Written by: Kinzie Hicks

She’s known for giving her time to others, doing more than what’s asked of her, and putting everyone before herself.


If she’s not spotted out on Oviedo’s track and field as the assistant sprinter’s coach, she can be found volunteering at the Orlando Regional Medical Center or dedicating her time to her studies at the University of Central Florida.

Diala El’harake is a junior at UCF majoring in health sciences preclinical with the dream of obtaining a doctorate in physical therapy. Her passion for wanting to become a DPT is what drove her to volunteer on her own this year with the Oviedo High School track and field team.

“I want people to be able to heal, succeed, and achieve goals in their life through health and I want to be that stepping stone there for them along the way,” El’Harake said.

El’harake said she took on the role as an assistant coach when her sister, Lama El’harake, a freshman on the shot put team, came home and said the track team was short staffed. El’harake didn’t waste any time sending an email to head track and field coach, David Tibbetts, asking to join the team and help solve this problem.

“She fulfills the job as an assistant coach above and beyond what they expect her to do, really embodying the characteristics of a head coach,” Lama El’harake said. “She makes nutrition plans for us, workouts, and wants every athlete to be the best they can be.”

Every morning El’harake wakes up at 6 a.m. to take her sister and athlete to school, and every afternoon, whether they have practice or not, she picks lama up. Lama said her sister is always putting other’s before herself in everything she does.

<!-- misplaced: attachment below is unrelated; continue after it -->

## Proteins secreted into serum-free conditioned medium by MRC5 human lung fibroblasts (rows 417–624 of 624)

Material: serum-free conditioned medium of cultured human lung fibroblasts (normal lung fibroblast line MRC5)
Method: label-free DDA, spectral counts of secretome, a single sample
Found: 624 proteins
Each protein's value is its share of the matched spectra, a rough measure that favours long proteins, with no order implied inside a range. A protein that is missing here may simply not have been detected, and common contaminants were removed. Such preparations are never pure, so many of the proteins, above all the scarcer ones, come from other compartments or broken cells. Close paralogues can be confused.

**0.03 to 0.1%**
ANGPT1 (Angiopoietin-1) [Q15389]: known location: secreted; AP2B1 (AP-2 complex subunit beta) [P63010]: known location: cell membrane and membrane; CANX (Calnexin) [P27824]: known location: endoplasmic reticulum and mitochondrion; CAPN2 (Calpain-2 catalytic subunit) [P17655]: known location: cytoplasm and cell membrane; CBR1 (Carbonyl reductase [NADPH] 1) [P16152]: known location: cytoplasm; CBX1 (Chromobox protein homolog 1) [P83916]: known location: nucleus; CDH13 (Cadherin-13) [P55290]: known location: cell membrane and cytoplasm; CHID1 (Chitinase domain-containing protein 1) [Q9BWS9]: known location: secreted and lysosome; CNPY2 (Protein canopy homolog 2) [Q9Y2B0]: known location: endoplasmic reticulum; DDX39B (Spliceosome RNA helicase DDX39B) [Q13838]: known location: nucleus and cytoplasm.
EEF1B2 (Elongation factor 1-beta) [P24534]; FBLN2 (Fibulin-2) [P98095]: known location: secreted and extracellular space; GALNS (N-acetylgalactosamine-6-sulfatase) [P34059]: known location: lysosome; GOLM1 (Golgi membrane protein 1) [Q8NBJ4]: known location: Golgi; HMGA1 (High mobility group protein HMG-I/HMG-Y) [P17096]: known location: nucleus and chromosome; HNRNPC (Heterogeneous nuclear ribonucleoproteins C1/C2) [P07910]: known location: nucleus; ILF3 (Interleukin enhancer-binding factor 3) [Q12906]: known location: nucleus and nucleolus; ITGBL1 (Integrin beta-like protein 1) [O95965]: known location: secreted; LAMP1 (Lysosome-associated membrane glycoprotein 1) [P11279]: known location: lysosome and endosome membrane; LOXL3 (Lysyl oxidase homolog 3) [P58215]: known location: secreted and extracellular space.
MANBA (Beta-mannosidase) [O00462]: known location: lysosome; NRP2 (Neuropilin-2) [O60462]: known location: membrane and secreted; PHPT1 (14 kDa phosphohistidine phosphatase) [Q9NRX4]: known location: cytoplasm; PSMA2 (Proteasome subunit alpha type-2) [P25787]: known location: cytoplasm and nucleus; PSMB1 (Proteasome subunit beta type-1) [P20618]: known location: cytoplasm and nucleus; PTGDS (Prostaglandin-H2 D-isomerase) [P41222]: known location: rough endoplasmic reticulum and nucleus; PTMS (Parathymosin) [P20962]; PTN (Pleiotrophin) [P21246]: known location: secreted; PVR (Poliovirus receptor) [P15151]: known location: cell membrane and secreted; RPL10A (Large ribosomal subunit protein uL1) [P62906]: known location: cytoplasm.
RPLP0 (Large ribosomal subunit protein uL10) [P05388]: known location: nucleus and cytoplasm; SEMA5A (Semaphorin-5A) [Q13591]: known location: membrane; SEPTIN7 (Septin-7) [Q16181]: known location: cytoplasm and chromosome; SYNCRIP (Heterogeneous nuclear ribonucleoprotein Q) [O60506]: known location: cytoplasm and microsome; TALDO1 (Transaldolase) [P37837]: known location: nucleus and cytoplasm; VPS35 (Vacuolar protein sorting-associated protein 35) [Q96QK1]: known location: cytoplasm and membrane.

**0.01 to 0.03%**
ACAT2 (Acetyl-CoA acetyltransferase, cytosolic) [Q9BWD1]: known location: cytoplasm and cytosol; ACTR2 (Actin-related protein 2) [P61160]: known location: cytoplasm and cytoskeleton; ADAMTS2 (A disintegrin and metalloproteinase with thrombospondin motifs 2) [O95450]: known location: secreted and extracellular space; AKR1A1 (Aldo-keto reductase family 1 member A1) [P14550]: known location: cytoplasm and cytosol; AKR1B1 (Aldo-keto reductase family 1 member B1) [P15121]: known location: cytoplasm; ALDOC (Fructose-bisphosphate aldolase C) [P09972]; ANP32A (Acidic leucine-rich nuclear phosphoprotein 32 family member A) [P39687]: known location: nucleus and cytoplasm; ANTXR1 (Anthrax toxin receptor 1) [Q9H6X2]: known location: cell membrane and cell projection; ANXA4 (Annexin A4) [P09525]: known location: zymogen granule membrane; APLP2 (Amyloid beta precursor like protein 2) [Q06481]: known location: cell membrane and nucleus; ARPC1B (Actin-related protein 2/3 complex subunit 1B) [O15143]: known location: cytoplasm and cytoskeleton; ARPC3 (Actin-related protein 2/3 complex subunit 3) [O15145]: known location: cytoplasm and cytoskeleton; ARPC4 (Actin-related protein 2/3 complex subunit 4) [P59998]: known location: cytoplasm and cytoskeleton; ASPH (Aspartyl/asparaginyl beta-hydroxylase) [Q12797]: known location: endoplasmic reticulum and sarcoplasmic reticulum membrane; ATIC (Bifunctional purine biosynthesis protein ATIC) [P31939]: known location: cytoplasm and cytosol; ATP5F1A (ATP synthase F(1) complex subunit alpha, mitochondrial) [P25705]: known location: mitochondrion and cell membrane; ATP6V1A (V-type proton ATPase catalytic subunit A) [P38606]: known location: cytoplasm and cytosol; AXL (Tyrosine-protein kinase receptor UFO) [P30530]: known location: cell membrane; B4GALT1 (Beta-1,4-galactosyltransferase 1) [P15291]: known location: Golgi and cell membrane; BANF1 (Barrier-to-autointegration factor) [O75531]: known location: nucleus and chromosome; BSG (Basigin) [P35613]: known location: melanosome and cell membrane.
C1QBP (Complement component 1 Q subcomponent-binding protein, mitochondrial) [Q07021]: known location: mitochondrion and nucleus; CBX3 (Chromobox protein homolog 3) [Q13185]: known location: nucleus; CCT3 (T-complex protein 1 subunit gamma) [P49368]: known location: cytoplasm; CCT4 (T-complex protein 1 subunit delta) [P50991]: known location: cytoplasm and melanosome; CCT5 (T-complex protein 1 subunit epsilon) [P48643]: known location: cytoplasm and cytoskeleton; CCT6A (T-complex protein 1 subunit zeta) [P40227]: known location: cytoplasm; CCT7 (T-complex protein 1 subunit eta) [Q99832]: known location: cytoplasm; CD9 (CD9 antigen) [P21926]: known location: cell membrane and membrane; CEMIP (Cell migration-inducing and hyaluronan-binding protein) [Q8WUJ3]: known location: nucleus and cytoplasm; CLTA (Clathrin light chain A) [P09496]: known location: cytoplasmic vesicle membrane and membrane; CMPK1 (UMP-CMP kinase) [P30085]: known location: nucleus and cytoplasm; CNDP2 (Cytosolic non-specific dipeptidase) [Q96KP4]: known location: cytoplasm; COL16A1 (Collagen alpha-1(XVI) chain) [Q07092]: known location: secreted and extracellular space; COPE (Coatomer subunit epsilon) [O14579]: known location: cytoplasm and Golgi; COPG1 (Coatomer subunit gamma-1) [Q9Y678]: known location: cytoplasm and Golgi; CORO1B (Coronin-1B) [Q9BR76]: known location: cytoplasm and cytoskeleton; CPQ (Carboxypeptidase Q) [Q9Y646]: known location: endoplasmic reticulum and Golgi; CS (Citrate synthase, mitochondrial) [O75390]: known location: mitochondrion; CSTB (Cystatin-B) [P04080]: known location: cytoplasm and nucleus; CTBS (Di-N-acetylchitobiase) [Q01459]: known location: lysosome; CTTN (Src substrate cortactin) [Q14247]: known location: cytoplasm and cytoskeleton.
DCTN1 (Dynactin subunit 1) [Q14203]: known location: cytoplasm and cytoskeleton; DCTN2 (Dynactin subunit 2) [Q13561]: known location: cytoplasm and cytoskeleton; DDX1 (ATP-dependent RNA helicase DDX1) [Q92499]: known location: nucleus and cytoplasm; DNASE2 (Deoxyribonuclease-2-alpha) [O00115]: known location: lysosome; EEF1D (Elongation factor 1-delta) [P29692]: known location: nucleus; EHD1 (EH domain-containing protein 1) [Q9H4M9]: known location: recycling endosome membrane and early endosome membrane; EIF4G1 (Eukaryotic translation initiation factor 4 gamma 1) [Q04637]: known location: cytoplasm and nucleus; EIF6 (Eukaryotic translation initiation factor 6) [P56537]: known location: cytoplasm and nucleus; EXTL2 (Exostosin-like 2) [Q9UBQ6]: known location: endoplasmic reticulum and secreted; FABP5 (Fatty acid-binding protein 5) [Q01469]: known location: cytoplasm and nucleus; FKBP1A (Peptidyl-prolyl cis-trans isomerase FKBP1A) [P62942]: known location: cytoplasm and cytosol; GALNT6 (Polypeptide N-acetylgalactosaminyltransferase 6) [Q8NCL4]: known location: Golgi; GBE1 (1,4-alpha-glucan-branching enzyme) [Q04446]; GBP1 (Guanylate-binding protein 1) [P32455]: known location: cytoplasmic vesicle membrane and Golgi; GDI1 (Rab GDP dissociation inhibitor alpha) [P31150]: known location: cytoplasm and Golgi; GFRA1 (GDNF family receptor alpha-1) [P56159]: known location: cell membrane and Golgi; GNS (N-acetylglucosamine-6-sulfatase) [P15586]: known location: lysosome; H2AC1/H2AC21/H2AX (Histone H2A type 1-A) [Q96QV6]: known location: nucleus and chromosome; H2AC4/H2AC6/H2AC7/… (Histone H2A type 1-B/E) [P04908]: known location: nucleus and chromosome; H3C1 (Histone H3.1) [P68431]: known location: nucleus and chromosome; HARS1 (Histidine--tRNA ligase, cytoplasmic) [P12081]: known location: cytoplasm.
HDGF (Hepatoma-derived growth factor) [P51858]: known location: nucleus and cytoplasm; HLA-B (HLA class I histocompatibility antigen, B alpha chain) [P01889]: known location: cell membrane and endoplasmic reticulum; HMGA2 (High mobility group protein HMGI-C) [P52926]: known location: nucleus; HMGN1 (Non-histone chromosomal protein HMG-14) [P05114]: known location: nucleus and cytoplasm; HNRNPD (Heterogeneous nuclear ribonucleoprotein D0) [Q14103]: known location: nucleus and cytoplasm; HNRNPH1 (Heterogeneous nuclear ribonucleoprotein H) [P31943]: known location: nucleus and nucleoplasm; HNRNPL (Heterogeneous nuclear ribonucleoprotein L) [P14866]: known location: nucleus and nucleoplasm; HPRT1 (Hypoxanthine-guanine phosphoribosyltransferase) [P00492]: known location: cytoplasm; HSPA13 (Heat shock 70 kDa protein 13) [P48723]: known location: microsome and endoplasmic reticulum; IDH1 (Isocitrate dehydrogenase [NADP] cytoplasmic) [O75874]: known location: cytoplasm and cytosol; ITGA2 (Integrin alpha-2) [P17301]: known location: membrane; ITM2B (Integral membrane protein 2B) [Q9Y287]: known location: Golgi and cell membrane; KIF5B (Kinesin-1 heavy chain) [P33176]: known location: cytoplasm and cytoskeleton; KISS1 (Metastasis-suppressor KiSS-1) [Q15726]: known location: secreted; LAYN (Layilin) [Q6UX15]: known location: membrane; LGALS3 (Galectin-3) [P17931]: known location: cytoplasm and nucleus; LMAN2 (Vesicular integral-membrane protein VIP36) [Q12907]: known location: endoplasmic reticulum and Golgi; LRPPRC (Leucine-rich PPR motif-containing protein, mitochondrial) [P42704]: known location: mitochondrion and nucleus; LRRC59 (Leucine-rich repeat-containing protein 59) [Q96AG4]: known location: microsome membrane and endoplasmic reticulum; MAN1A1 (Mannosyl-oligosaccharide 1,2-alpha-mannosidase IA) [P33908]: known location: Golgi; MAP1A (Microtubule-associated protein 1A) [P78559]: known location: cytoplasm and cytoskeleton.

“She’s always that person right there when I or someone else need her, with a big smile and a positive attitude,” Lama El’Harake said. “Through it all, she somehow finishes everything on time that everybody is asking of her.”

When it came to wanting her team to be the best she knew they could be, El’Harake didn’t just want them being the best runners. She wanted each of her athletes biggest take away to be, how to be the best versions of themselves. Including respect for others, discipline, and hard work.

“You have to have respect, you have to have hard work, you can’t just fly by in life for running in 10 seconds,” El’Harake said. “It’s not just about that, it’s about the work and effort you put into it, otherwise it doesn’t really matter if you run fast or not.”

Senior athlete Hannah Rosich said this is just what El’Harake gave their team and so much more.

“I’m really thankful for the addition of coach Diala, she really stepped in and helped with my mentality by giving me more motivation and showing me what I needed to do,” Rosich said.

It wasn’t just about what El’Harake wanted her athletes to take away but what she was able to take away and learn from them as well. Helping her to understand that not everyone learns the same way. Sometimes she had to use different teaching techniques for the athletes to get to their goal.

“I learned how to work with different types of students, backgrounds, and how to sympathize with them,” El’Harake said. “But at the same time making them all equal.”

When it comes to committing to her studies at UCF El’Harake has made the President’s List or Dean’s List every semester. She knew volunteering herself for the position as an assistant coach could only help her grow in her studies and not harm her.

“I knew I could only gain more knowledge toward my future through volunteering, that when these students got injured I was able to help them, help themselves,” El’Harake said. “I was able to look up different exercises for them to help better themselves and keep them safe.”

When asked if she would take on the role again as volunteer assistant coach next year for Oviedo High School, without hesitation, El’Harake said absolutely.

“The biggest reason I want to go back is to see these athletes improve and achieve, most of them don’t even know their potential,” El’Harake said. “I want to help them see their potential and achieve.”